'I thought we were men of integrity' - deposed CWI boss Cameron disappointed after promised votes fail to materialize

By Sports Desk March 24, 2019
Former CWI boss Dave Cameron (left) and challenger Ricky Skerritt ahead of the organisation's elections. Former CWI boss Dave Cameron (left) and challenger Ricky Skerritt ahead of the organisation's elections.

Former president of Cricket West Indies (CWI) Wycliffe ‘Dave’ Cameron has expressed disappointment with the outcome of the organization’s elections, which saw Ricky Skerritt installed as new head of the organization on Sunday.   

Ahead of the election, the 47-year-old Cameron, a three-term incumbent, was confident he had at least secured six votes heading into the association’s decisive vote.  His prediction would at the very least have secured a tie and a second round of voting.  At the end of Sunday’s count, however, Cameron lost by an 8-4 margin.

Although the final vote if yet to be confirmed, initial reports suggest Skerritt won the election after securing support from Trinidad and Tobago, Leeward Islands, Windward Islands and Cameron’s home nation of Jamaica.  Cameron is believed to have secured support from Guyana and Barbados.  Although the incumbent would not have been counting on the support of his home nation, it was previously announced that he had secured the support of the previously mentioned teams.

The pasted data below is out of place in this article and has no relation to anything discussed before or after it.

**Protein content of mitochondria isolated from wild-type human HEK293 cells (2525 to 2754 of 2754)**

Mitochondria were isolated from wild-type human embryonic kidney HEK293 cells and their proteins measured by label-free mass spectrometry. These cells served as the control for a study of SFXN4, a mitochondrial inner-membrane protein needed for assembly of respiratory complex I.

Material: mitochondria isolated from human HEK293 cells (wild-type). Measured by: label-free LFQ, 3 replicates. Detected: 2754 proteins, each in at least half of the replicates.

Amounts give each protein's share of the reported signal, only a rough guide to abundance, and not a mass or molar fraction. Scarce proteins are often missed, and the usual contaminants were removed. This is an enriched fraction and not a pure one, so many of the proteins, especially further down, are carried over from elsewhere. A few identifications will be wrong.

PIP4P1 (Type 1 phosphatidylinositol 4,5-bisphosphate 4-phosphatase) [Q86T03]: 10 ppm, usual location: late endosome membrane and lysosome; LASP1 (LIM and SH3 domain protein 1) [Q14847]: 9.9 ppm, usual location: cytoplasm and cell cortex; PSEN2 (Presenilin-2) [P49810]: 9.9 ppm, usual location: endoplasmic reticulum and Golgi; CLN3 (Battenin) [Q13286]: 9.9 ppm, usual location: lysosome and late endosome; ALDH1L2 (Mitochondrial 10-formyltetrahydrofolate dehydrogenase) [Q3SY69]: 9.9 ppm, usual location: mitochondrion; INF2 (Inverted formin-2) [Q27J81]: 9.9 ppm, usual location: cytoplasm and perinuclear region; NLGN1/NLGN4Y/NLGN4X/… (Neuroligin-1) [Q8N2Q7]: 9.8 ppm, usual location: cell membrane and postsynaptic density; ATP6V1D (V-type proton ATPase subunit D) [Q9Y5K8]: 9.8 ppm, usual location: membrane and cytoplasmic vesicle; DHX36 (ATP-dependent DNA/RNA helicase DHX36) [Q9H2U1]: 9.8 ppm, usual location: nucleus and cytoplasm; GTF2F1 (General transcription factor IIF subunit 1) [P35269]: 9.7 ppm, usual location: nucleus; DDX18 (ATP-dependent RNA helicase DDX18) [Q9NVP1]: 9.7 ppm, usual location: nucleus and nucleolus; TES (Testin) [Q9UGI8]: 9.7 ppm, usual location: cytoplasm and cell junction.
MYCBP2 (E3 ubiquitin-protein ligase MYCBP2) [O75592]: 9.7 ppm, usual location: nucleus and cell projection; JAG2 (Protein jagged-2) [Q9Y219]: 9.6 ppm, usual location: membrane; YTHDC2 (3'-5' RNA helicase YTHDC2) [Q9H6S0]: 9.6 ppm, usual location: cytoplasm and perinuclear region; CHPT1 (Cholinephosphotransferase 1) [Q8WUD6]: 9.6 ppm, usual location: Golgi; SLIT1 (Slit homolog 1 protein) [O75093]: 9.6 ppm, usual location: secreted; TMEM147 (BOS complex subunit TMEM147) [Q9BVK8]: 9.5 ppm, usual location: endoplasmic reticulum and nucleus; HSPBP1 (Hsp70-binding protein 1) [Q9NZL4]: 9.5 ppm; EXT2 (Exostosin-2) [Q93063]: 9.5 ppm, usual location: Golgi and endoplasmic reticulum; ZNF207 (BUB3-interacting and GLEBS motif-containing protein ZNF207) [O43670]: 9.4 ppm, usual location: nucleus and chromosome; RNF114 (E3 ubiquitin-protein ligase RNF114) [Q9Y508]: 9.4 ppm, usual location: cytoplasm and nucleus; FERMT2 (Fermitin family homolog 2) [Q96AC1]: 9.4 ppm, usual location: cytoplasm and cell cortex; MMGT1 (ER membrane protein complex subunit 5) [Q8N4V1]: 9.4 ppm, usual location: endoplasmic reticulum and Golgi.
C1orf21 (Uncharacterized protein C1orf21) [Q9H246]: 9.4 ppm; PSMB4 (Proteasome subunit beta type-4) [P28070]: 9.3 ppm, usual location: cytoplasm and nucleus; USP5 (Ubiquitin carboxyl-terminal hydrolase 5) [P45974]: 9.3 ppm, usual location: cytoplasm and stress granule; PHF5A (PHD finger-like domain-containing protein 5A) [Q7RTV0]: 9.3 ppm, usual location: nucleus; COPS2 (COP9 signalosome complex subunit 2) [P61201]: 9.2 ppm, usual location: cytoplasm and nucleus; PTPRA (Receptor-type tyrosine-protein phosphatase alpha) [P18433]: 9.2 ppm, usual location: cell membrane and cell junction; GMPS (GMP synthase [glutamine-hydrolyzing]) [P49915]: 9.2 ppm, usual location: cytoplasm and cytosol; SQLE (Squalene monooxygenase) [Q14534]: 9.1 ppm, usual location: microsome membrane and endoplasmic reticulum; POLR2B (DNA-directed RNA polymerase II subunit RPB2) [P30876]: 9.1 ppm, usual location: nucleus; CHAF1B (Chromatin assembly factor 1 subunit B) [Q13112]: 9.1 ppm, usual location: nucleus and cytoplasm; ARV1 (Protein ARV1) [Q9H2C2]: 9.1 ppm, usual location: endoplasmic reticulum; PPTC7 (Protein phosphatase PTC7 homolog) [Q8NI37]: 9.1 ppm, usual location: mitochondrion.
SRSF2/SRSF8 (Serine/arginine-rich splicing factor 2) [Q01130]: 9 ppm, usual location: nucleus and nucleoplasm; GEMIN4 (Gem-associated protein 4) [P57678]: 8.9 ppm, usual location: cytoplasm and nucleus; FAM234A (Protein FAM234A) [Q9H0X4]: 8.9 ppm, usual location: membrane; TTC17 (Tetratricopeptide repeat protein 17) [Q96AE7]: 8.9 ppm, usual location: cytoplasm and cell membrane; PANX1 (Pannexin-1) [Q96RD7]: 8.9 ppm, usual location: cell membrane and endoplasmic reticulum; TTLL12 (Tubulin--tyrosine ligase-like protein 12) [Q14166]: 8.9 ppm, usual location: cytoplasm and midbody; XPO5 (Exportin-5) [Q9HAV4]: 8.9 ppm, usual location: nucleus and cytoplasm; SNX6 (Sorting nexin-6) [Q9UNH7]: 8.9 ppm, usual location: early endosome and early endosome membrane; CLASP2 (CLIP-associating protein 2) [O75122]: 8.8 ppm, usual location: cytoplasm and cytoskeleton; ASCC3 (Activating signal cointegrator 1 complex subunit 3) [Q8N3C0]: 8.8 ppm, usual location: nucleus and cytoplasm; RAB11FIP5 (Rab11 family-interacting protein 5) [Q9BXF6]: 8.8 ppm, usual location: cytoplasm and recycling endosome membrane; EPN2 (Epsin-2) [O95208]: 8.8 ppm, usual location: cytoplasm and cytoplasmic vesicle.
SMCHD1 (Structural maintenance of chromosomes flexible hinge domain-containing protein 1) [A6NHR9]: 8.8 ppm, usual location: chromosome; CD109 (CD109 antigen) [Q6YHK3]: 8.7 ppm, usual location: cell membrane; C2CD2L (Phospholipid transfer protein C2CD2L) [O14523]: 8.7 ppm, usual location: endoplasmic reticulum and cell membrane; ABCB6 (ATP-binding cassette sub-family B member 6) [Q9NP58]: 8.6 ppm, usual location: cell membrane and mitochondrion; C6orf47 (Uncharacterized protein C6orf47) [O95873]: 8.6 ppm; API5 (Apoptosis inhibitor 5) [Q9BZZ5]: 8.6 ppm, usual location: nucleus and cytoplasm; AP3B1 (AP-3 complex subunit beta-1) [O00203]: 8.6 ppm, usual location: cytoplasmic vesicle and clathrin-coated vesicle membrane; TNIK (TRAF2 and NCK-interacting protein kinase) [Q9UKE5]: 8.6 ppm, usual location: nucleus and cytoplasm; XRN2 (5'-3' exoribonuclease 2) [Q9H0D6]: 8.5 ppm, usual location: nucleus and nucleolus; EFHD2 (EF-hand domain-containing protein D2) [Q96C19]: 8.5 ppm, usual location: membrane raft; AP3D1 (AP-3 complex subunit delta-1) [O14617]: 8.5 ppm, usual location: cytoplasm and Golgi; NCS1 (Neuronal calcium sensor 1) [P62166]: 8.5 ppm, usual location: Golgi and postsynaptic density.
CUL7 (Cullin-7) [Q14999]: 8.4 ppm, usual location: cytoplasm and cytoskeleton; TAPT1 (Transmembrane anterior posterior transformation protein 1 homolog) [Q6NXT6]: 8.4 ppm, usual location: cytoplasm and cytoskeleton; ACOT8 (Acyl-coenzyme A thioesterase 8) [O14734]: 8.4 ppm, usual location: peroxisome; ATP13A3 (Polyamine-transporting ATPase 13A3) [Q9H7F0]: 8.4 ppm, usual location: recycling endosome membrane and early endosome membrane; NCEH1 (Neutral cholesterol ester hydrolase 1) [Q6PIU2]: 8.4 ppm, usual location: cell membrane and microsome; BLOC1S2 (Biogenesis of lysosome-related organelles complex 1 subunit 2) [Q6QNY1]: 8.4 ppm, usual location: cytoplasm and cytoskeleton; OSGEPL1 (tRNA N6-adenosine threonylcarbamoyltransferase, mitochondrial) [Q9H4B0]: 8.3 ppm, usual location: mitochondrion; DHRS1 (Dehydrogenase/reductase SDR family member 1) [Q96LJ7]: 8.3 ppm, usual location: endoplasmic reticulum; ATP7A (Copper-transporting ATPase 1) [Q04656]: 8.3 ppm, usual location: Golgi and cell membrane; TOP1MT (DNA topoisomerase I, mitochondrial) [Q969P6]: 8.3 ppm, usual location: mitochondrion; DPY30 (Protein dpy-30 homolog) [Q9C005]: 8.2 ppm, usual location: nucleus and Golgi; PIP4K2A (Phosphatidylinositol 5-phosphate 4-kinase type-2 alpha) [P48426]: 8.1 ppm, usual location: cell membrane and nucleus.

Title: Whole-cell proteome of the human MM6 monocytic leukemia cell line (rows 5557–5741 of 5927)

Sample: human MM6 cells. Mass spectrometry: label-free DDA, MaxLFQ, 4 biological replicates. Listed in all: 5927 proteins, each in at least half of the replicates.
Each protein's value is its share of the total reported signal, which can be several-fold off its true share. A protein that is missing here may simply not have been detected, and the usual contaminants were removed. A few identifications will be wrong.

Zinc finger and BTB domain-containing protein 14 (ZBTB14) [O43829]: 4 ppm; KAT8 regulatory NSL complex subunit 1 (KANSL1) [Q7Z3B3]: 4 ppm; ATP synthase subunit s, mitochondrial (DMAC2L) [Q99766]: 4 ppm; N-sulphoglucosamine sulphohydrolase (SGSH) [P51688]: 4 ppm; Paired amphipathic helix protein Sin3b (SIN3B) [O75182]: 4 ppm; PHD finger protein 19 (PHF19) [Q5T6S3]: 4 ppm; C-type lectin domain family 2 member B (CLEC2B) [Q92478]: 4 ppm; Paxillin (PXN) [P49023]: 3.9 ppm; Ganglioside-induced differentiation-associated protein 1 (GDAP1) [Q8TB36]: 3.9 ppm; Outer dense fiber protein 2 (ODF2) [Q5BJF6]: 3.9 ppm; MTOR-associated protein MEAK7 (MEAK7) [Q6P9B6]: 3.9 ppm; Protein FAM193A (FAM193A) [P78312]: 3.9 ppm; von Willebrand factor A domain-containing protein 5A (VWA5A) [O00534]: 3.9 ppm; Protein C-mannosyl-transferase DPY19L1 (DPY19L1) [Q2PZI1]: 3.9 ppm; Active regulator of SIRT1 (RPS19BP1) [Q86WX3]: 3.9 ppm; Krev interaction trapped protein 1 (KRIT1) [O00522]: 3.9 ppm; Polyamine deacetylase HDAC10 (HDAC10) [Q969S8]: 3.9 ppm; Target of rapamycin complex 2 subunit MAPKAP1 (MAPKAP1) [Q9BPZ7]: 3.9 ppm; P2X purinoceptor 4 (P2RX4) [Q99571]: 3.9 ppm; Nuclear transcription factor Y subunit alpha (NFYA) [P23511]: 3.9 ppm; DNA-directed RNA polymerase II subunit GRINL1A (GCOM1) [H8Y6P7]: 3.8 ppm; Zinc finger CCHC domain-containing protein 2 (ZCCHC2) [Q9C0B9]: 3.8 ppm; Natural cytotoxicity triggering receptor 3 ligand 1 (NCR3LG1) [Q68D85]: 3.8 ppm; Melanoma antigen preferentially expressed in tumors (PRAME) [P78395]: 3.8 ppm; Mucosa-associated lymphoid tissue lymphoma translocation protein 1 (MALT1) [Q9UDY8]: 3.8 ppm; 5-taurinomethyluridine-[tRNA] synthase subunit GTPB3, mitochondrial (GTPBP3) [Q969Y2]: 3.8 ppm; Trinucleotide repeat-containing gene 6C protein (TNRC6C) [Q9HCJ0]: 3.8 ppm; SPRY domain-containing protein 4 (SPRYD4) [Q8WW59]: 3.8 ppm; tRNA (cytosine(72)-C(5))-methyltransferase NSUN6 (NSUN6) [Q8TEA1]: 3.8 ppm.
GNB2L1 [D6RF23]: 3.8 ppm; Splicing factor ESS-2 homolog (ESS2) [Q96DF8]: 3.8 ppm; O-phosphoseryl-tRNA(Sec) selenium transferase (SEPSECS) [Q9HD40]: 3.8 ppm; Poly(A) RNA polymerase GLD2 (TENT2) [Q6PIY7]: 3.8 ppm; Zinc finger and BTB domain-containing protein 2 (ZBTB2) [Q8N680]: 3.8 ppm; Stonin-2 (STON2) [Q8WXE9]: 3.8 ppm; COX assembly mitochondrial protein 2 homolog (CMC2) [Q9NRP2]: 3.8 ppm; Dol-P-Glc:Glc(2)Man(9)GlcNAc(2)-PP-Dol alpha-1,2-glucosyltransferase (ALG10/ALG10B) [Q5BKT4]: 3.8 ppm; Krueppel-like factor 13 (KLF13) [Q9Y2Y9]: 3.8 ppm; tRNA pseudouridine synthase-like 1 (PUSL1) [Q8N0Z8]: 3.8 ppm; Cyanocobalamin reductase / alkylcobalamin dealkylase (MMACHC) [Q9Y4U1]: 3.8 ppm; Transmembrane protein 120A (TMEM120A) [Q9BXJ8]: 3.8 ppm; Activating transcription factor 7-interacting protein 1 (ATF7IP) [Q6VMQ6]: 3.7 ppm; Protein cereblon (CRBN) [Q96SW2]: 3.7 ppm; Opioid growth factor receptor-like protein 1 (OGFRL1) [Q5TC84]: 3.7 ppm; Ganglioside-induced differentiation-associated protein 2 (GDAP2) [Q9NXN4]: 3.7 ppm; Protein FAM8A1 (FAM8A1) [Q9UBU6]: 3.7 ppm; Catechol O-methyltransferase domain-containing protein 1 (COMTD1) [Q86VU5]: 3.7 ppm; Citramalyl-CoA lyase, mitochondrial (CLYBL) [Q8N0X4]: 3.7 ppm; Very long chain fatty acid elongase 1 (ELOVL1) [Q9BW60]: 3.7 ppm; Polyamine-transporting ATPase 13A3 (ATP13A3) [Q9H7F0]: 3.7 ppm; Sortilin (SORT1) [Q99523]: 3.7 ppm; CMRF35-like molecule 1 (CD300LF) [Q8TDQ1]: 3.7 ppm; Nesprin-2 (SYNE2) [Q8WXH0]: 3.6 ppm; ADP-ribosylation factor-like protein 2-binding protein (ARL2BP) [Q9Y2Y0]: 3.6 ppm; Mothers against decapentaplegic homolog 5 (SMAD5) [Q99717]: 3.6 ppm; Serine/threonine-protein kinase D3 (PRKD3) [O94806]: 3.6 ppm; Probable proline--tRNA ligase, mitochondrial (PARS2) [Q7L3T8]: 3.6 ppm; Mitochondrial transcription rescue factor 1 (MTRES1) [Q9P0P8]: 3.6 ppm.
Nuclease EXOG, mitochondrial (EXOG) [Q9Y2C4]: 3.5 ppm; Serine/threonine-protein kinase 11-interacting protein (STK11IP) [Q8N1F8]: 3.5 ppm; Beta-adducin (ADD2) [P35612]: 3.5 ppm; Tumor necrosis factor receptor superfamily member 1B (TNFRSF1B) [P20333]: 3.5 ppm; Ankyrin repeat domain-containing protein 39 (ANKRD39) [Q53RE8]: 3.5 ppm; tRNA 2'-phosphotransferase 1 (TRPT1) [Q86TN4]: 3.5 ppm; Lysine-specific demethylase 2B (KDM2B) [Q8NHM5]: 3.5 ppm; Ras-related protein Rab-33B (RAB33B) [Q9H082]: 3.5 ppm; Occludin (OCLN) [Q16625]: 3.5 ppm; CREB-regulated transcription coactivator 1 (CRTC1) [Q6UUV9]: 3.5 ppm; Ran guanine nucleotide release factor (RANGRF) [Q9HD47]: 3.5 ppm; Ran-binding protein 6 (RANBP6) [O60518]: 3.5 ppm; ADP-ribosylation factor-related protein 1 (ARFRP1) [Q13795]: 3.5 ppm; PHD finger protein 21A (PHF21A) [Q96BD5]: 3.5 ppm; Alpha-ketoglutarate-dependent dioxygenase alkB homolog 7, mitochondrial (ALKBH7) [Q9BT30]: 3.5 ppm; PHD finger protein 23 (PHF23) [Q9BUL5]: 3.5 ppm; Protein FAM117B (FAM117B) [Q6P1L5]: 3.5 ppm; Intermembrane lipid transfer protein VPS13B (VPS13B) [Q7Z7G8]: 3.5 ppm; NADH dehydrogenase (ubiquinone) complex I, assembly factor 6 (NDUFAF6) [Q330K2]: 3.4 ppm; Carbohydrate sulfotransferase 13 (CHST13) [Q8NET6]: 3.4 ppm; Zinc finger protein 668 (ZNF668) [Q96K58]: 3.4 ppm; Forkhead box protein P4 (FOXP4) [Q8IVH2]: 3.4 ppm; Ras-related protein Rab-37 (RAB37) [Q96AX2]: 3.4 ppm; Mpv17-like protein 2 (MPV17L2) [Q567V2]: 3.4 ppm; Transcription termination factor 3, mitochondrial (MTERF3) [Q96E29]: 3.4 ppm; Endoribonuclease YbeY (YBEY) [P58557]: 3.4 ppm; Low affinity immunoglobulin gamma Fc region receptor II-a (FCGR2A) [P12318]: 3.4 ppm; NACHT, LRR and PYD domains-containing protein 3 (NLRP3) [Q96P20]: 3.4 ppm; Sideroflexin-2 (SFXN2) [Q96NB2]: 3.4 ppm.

“I trusted the process.  I thought that we were men of integrity and I banked on that,” Cameron said.

“From where I am standing, I am very disappointed that men gave me their word and then went a different way, but that’s elections all around and I think we have a lot to be proud of,” he added.

Despite being deposed, Cameron insisted was he proud of his accomplishments and excited about the future of West Indies cricket, should it maintain its current trajectory.  He believes a need for more autonomy may have contributed to the result.

“The views expressed seemed to suggest that everyone wanted to do their own thing.  My own view is we have a strategic plan and a board of directors and we have decided in a particular direction that everyone can’t go off and do their own thing.”

Related items